By: Rachel Eisen
Sometimes I feel like we count too much.
When I was in school, I was always counting down the days, years, to the next big thing. How many years until high school? Until I graduate high school and go off to college? How many credits until I’m finished with my major requirements? How many words do I still have to write in my thesis? There were even official, school-sponsored, “50 Days ‘til Graduation” events.
We count down the hours in the day until we can go home and relax. We count the days of the week until the weekend. We count the number of things we have to do. We count the number of things we have. We count our money. We count down how many emails we’ve answered and how many meetings are left in our calendar. Now we even count out items on lists in our news stories. Maybe I should title this blog post, “10 Million Ways We Count Things.” (Subtitled, “I never thought I could be so surprised by all these mind-blowing little things!”)
We count just as a way to get through things. But there’s a difference between getting through something and actually looking toward something. Right now, we’re in the period of sefirah, the counting of the Omer, the seven weeks between Passover and Shavuot. At Passover, the Israelites were physically freed but hadn’t yet found true, spiritual freedom. It took them seven weeks to get to Mt. Sinai and receive the Torah from God via Moses, and there were some definite bumps along the way.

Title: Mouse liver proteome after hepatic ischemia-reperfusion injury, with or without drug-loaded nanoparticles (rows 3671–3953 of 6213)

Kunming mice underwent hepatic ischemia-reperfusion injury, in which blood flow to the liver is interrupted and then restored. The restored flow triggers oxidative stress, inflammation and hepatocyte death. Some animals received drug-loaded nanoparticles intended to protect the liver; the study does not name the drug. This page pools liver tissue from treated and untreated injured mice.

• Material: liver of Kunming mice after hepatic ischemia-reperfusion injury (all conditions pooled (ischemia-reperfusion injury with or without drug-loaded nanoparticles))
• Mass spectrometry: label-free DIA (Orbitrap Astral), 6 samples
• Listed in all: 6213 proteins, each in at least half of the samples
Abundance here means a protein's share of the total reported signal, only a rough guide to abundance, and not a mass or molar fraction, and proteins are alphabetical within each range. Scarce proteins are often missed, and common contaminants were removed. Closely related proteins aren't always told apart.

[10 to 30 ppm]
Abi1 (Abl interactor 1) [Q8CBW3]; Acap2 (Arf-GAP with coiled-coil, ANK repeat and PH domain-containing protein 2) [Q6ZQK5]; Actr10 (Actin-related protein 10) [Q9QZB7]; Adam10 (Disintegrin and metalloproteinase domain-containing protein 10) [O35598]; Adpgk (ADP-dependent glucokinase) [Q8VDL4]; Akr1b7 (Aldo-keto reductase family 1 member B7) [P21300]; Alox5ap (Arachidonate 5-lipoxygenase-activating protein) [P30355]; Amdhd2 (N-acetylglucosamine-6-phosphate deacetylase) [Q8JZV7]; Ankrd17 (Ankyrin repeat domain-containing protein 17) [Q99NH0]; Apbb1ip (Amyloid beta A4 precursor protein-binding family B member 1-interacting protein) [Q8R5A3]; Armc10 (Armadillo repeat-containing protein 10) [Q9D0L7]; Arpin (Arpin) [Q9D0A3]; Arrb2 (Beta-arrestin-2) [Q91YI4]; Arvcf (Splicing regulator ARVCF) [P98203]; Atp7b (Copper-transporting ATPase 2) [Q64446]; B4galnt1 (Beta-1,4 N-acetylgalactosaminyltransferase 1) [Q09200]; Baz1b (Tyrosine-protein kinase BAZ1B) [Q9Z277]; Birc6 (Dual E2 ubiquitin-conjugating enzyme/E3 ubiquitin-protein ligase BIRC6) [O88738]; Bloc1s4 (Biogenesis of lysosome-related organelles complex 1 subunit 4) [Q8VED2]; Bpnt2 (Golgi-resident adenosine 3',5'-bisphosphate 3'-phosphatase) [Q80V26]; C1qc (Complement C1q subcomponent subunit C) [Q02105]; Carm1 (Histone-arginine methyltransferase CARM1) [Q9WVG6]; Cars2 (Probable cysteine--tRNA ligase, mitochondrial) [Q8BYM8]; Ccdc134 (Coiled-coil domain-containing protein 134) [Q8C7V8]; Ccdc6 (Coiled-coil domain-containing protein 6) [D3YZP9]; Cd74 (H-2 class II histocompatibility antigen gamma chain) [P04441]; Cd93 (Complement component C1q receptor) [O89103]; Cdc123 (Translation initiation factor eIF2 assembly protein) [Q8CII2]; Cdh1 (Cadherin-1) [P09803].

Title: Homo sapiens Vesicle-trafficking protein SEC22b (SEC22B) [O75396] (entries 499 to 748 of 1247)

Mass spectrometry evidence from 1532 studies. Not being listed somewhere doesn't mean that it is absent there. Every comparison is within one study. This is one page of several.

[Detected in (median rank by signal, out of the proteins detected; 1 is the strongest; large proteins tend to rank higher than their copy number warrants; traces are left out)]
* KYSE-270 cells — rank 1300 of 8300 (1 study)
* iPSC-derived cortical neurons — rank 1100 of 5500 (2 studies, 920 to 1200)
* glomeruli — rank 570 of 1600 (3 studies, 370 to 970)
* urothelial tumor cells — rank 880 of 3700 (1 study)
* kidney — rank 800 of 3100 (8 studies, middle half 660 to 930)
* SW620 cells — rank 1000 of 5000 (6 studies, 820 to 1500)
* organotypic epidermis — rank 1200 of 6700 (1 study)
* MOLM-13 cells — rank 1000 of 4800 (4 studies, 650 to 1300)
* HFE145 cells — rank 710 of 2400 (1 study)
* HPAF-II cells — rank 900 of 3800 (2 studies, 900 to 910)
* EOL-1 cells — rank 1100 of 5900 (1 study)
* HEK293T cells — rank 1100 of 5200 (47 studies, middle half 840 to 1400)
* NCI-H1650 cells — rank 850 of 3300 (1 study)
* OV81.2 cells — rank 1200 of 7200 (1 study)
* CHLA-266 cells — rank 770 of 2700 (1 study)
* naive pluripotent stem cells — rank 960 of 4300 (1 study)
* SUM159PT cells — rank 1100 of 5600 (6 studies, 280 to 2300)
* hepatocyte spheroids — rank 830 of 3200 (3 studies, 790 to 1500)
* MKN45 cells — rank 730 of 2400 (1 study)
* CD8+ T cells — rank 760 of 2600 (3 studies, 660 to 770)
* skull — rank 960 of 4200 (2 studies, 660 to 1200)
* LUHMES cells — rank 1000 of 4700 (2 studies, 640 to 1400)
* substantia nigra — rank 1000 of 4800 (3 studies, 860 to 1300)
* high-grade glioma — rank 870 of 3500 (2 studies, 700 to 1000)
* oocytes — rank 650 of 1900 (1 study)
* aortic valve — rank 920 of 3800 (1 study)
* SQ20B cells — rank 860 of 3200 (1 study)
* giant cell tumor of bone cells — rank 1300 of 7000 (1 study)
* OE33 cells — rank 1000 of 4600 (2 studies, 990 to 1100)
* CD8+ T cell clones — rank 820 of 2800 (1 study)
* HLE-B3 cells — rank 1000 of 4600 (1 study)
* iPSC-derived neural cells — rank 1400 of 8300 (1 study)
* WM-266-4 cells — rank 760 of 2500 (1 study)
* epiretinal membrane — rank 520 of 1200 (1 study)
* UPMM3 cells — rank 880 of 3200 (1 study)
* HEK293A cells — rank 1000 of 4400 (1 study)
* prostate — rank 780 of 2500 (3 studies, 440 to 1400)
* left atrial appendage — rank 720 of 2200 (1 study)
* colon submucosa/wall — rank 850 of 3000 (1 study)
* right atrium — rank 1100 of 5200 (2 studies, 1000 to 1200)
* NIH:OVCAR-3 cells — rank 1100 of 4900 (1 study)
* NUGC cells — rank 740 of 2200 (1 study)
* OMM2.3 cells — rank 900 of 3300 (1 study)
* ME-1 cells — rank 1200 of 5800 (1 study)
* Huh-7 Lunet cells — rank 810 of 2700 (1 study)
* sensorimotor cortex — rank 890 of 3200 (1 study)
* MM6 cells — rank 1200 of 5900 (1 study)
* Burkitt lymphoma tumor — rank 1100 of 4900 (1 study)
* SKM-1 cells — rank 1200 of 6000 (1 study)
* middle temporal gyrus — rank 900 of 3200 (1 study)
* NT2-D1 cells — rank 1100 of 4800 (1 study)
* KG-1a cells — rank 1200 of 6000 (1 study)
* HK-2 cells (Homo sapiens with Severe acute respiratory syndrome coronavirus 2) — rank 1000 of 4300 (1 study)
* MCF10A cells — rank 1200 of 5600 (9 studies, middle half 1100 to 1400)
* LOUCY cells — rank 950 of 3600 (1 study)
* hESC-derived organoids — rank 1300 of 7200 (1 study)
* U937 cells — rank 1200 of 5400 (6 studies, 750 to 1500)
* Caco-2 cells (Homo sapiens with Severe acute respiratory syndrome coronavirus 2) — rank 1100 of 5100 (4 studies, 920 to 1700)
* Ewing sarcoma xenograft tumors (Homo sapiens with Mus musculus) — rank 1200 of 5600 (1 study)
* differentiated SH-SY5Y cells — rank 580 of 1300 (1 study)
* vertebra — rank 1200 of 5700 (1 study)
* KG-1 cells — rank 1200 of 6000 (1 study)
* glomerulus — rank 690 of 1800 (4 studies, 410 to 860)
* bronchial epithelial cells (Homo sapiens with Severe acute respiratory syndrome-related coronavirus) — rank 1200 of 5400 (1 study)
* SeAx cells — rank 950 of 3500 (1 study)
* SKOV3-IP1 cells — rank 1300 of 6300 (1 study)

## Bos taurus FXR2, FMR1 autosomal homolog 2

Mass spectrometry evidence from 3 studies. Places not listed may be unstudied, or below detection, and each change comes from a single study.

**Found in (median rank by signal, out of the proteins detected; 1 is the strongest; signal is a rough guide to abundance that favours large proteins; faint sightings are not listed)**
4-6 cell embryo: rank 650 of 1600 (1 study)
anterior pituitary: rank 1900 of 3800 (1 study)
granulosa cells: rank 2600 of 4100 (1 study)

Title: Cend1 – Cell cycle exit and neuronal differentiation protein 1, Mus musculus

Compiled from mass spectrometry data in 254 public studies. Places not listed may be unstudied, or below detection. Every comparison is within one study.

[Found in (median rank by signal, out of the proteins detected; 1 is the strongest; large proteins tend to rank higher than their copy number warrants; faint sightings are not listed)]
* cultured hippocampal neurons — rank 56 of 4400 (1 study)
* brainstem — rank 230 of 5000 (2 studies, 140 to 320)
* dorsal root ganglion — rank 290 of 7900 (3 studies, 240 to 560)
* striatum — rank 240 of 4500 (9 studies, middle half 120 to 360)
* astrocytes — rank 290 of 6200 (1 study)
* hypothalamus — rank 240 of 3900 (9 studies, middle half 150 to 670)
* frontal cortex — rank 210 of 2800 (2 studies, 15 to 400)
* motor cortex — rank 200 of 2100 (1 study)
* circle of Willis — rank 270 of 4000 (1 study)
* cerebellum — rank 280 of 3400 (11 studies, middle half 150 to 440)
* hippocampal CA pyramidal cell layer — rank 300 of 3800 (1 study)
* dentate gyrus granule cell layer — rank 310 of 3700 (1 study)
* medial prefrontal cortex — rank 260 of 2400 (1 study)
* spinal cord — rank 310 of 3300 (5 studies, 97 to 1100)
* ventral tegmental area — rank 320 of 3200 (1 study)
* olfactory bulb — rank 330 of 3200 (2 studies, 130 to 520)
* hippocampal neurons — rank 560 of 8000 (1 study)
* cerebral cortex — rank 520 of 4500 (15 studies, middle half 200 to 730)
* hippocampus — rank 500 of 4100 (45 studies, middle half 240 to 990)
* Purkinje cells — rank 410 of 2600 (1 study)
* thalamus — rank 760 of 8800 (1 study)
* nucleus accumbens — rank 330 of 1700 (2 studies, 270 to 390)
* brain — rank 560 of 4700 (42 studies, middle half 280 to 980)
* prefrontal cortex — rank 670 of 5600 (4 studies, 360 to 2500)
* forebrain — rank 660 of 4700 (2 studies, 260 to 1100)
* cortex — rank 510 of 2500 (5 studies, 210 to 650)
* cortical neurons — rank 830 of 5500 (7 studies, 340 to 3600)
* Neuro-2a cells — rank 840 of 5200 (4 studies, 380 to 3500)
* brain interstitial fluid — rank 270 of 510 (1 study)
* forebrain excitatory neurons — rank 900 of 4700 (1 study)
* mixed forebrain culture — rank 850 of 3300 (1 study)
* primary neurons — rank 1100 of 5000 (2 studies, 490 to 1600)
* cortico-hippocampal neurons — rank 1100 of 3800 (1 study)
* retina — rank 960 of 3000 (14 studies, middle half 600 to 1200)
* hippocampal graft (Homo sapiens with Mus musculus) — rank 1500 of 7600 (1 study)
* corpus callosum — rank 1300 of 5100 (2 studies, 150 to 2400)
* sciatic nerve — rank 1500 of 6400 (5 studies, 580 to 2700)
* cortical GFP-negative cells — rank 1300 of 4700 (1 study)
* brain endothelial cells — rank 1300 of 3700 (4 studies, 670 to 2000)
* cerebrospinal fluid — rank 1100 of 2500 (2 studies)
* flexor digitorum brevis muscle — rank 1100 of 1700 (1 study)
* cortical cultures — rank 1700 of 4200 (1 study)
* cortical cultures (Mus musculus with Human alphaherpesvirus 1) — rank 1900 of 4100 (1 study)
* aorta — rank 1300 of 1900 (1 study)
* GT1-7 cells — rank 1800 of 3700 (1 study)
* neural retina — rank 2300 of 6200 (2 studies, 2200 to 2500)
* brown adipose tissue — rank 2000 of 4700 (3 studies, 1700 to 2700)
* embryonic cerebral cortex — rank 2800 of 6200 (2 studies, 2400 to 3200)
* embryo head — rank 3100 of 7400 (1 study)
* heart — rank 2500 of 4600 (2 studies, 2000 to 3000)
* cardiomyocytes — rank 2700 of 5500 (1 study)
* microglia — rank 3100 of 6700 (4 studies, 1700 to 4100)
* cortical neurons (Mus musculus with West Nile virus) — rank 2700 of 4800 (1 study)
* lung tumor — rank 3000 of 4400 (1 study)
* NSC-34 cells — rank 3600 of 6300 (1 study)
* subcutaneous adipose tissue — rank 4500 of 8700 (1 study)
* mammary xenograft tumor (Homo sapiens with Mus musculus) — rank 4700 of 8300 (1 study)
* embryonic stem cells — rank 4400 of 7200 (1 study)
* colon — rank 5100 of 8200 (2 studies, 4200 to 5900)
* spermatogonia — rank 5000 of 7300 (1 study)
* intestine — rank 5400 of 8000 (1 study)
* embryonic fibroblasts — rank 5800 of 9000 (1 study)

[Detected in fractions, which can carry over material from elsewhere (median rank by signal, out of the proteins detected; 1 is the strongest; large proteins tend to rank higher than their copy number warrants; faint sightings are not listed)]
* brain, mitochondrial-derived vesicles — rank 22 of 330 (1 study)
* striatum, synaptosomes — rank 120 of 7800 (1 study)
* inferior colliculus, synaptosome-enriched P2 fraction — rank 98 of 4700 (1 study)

Lesli Koppelman Ross defines “true freedom” as “knowing what you want to do – what you truly want being what is good for both the body and soul – and having the discipline to achieve it, which means being able to control the natural desire for immediate gratification that can distract you.”
I don’t think I’m yet at true freedom. And I don’t think I’m going to get there by Shavuot. I don’t even think I’m going to get there by next Shavuot. But I am in a period of transition. I’m about to embark on a new adventure: graduate school. I’m still waiting to figure out what I truly want, what’s good for both my body and my soul, and I’m hoping graduate school will be a step in the right direction or at least will help me to start thinking about those next steps.
So this Omer period, I’m not counting down to the end of something. It’s important to note that the Omer count starts at 1 and goes up to 49, not the other way around. So I’m counting up to a new start. Spiritual freedom isn’t a destination. The count shouldn’t end there. It should be the beginning.